If anyone wondered what's going on with KCT (or worse, thought it dead), the simple answer is: overhauls!
The codebase had a lot of old stuff in it that got in the way more than it really helped.
Qt's build tool qmake works wonders for simple projects, but that description hasn't fit KanColleTool for a very long time now - it had several custom build scripts, a ton of hacks to make qmake do what we want, and the build process broke all the time, especially on Windows.
Getting new versions out should be as simple as running the script that updated the version number, hitting Build on two different machines and poking our Linux maintainer.
In reality, getting a new build out on OSX and Windows alone usually took me around one to two hours of work.
For the next version, I'm converting everything to use CMake. CMake is an amazing tool, that can be made to swallow nearly any project structure, spit out build files for anything from GNU Make to Visual Studio, and build external dependencies while it's at it.
Oh, and it can spit out platform-specific installers and archives too.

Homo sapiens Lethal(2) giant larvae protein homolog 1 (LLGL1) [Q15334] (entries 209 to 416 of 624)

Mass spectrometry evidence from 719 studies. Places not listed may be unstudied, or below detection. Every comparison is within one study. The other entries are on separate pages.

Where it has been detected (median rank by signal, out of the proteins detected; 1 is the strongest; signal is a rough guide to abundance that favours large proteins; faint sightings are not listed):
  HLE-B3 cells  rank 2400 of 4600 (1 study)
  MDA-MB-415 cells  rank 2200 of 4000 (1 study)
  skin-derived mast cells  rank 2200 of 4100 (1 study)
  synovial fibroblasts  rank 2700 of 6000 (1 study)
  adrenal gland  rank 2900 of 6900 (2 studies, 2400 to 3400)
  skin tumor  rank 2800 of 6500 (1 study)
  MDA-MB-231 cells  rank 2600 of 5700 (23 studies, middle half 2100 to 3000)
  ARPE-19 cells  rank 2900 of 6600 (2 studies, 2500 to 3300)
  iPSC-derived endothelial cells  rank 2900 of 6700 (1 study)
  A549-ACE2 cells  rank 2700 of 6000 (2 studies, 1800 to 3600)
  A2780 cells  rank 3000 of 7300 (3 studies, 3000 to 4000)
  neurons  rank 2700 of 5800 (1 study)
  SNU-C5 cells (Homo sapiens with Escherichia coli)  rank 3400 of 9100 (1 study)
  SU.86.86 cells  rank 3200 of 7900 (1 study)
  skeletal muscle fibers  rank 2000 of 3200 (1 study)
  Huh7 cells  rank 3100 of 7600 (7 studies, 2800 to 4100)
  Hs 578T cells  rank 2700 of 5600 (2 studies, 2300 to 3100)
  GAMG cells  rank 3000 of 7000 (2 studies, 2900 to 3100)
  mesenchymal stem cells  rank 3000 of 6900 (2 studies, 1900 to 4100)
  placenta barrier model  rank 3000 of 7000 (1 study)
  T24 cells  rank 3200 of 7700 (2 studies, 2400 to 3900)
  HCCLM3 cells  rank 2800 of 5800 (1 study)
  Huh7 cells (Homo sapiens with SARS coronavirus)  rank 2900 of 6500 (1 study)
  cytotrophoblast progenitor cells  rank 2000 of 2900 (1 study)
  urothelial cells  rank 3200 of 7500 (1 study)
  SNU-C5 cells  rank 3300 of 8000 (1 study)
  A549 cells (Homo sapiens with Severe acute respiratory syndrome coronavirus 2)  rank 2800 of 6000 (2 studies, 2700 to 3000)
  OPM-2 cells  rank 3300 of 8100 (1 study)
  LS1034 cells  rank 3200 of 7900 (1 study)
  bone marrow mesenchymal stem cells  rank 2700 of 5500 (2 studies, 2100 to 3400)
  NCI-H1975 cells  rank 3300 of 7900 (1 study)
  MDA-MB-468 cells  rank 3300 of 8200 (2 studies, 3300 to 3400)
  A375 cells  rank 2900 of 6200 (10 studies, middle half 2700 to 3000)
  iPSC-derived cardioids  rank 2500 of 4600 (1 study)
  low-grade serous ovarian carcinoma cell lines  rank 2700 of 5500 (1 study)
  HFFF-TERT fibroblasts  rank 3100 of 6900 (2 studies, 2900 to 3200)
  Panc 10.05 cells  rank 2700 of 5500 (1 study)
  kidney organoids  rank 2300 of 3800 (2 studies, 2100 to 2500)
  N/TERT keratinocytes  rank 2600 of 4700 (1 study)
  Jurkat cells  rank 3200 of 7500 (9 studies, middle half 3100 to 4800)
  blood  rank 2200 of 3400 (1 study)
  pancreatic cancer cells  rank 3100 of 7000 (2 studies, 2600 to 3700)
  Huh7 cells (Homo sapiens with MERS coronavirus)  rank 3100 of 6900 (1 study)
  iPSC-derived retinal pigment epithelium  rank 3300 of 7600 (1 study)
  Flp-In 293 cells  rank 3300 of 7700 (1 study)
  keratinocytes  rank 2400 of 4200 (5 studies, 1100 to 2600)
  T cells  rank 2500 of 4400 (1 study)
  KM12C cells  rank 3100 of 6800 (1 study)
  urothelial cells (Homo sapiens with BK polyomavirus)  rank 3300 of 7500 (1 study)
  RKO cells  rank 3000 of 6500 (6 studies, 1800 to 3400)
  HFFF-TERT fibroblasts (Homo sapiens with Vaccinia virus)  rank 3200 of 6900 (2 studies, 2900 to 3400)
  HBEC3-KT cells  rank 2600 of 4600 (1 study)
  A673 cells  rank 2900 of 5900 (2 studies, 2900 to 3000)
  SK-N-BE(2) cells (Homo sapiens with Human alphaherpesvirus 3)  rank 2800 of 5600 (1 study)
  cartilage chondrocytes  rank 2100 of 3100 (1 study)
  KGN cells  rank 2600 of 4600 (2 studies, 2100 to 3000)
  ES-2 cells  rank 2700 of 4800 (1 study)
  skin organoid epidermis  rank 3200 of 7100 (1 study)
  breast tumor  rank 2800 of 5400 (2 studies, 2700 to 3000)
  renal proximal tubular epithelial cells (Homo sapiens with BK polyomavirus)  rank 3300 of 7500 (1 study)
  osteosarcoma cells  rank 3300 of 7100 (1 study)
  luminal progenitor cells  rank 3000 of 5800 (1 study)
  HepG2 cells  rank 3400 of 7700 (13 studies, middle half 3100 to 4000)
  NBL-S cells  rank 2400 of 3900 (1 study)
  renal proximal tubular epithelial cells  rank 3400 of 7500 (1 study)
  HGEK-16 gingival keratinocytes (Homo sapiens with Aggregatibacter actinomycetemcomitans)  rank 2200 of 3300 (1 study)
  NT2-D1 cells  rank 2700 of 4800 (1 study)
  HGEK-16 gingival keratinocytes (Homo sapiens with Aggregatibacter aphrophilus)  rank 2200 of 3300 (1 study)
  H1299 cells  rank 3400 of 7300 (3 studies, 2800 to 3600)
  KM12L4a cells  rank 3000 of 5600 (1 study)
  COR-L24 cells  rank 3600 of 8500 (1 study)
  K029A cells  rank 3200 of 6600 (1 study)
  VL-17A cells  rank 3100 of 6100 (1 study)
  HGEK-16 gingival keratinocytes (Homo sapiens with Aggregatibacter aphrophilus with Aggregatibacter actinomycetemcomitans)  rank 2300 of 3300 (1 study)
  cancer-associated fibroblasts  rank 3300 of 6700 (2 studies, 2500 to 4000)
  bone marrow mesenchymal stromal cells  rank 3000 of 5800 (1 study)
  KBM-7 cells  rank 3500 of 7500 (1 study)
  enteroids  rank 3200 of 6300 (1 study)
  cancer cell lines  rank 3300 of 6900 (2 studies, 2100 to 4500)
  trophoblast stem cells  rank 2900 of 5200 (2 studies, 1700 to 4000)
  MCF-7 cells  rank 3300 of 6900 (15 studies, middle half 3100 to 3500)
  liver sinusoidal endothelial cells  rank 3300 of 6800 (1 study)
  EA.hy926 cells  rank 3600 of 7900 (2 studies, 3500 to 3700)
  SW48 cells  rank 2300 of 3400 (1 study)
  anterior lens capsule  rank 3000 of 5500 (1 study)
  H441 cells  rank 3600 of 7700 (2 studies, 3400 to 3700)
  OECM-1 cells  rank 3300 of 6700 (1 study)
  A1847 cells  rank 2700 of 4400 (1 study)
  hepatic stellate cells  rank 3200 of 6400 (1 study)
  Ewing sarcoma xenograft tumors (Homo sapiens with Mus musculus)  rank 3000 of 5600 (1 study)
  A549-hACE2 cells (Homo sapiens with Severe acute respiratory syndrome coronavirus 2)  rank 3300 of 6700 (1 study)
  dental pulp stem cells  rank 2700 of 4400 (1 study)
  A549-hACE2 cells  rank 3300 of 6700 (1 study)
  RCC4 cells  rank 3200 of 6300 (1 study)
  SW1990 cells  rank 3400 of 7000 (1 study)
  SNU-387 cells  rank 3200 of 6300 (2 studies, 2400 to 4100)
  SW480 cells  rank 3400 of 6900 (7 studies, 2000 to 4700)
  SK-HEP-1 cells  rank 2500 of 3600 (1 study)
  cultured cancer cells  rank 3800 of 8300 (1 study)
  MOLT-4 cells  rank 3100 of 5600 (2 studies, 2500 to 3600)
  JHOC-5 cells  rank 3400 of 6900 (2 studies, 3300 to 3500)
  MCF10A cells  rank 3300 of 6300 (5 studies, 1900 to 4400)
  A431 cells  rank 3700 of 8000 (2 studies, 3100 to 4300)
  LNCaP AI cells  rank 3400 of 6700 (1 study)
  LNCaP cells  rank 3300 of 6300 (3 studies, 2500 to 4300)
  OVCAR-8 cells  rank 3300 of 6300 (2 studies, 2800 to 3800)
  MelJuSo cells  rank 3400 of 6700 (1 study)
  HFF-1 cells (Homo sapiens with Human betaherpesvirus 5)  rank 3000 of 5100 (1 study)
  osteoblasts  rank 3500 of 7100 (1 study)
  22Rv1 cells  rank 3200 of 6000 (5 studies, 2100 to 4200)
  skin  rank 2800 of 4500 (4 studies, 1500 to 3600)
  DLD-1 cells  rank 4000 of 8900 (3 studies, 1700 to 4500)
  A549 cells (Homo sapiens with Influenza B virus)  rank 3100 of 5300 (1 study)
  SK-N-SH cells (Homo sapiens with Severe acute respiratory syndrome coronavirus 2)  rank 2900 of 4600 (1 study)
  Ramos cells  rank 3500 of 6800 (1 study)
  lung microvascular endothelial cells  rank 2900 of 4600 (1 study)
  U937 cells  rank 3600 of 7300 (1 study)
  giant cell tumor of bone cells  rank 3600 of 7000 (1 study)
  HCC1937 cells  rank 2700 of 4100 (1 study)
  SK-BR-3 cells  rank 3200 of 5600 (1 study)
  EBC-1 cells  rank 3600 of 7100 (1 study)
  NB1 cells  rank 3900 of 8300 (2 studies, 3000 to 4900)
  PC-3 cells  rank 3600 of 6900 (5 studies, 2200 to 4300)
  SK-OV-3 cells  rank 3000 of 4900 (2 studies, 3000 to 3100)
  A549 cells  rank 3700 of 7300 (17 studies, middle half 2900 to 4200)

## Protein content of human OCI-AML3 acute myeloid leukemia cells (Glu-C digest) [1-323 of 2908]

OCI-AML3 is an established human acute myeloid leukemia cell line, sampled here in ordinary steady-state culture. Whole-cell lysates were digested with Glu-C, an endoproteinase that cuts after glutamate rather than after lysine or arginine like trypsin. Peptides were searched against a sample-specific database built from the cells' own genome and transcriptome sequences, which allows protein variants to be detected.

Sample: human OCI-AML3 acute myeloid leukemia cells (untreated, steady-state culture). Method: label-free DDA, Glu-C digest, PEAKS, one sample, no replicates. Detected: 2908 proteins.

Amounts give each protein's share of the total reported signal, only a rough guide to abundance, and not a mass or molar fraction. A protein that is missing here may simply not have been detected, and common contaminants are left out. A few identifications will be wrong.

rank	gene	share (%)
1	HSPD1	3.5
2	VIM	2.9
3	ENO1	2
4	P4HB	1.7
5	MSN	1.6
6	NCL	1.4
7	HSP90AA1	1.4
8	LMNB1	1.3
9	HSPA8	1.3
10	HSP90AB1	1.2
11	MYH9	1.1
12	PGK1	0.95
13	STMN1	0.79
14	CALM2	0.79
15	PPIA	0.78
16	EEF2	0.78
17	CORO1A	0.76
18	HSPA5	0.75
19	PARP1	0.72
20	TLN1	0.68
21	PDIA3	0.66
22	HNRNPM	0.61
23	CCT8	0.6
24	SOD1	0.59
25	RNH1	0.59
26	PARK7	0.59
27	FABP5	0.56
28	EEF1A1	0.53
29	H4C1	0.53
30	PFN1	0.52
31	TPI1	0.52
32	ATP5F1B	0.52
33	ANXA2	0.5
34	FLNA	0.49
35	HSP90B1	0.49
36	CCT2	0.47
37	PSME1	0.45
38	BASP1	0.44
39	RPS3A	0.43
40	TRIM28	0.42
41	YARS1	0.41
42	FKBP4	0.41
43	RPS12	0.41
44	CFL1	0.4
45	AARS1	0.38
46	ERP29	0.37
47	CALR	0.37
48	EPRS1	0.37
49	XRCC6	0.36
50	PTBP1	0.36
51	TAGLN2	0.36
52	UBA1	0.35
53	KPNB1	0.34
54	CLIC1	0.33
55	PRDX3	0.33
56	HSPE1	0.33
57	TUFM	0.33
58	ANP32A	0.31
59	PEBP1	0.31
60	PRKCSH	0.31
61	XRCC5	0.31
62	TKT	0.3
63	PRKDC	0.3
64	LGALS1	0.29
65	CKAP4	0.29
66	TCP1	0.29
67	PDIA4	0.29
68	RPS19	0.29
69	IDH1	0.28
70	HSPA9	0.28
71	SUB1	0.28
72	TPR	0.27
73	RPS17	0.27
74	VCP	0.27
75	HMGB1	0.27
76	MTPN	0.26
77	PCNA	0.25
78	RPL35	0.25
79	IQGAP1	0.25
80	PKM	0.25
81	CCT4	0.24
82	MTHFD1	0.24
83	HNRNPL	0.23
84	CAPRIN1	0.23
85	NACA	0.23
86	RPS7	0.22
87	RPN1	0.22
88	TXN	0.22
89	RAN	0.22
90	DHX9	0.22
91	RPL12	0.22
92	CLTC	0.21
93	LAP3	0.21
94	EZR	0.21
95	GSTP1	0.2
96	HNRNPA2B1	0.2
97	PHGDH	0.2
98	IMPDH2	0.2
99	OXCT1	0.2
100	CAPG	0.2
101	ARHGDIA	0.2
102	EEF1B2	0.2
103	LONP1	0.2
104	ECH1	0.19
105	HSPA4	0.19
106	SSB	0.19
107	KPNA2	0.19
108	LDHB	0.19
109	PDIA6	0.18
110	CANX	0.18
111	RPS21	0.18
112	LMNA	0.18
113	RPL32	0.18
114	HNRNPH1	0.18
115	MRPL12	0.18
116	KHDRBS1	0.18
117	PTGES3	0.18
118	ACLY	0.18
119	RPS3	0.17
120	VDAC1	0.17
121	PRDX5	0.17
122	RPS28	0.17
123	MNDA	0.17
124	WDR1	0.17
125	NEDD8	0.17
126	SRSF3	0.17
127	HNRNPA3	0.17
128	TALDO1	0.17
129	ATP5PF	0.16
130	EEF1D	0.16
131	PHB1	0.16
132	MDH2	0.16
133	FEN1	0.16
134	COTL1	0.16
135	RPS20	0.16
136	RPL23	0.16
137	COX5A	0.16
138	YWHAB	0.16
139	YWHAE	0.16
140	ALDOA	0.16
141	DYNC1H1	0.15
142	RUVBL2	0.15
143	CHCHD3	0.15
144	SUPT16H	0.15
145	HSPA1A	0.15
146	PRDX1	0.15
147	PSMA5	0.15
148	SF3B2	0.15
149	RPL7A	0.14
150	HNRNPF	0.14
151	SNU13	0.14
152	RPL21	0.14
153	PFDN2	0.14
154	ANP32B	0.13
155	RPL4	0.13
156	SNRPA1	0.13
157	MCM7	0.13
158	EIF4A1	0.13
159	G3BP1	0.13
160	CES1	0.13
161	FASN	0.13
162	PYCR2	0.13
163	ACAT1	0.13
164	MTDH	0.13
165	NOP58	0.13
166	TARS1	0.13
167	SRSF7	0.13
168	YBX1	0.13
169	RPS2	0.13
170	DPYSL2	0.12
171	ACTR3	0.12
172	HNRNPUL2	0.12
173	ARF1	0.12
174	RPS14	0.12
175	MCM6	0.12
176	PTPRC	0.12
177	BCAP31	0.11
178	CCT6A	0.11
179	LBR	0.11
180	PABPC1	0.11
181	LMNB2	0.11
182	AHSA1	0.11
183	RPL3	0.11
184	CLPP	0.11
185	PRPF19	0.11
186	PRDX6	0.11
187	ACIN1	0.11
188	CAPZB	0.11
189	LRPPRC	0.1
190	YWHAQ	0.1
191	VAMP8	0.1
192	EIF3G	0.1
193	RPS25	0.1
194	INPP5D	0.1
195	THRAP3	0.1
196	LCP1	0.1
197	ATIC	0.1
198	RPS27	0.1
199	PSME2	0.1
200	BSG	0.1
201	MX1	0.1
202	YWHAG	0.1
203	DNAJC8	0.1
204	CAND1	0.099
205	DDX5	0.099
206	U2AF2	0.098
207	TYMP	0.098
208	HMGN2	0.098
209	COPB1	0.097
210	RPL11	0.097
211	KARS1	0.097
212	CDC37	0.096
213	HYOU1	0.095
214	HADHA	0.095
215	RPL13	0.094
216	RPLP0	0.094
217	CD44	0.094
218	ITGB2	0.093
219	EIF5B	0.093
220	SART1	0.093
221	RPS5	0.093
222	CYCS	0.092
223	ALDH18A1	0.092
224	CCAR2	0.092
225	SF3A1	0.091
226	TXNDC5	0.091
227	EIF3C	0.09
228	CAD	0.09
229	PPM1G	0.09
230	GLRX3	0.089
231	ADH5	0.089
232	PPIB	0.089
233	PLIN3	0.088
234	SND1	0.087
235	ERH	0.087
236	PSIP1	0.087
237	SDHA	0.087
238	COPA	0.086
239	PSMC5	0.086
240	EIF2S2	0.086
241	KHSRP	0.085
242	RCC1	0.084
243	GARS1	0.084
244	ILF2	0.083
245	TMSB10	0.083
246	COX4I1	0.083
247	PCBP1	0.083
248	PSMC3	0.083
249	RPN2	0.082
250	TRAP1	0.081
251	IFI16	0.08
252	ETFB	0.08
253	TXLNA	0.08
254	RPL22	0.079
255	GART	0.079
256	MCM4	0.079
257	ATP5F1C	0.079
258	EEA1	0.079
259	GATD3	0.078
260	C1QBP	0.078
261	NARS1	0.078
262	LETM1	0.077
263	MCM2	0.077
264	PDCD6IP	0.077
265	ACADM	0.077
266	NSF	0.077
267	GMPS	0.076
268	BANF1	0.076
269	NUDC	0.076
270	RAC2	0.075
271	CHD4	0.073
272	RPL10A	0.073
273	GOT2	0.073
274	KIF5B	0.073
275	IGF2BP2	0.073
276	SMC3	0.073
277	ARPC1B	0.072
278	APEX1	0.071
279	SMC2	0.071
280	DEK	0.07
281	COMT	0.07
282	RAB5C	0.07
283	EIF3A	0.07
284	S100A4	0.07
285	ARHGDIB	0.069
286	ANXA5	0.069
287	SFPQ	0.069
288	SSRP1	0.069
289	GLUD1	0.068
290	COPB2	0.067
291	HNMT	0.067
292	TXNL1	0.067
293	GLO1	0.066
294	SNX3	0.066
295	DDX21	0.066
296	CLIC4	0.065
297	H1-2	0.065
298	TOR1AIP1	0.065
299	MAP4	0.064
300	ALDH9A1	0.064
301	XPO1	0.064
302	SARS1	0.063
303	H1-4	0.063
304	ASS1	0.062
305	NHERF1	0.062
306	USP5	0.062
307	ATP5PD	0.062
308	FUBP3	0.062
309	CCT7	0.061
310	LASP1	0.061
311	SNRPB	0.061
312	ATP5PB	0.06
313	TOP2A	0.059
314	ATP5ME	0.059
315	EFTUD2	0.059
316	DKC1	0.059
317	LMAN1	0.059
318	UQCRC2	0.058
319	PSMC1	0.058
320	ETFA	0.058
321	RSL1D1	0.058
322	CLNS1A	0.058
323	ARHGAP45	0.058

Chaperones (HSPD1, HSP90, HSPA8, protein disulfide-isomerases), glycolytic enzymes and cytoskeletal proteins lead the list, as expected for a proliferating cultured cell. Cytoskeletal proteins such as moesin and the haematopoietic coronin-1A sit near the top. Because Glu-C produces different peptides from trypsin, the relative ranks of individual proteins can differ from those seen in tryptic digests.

In addition, the next version will have:
The next version will let us blacklist things remotely, without having to push client updates.
Fully working notifications
Several notifications in the current version just don't work, mainly because the current notification system is kind of a mess.
For Windows users, this is a huge improvement over the tray bubbles that are all the system offers natively*, and you should definitely try it out.
For Mac users, using Growl vs Notification Center is just a matter of taste, and they both work almost identically.
This would have been impossible with the old qmake-based build system, by the way.
* Yes, Windows 8 has proper notifications, but non-Metro applications can't use them. Thanks, Microsoft.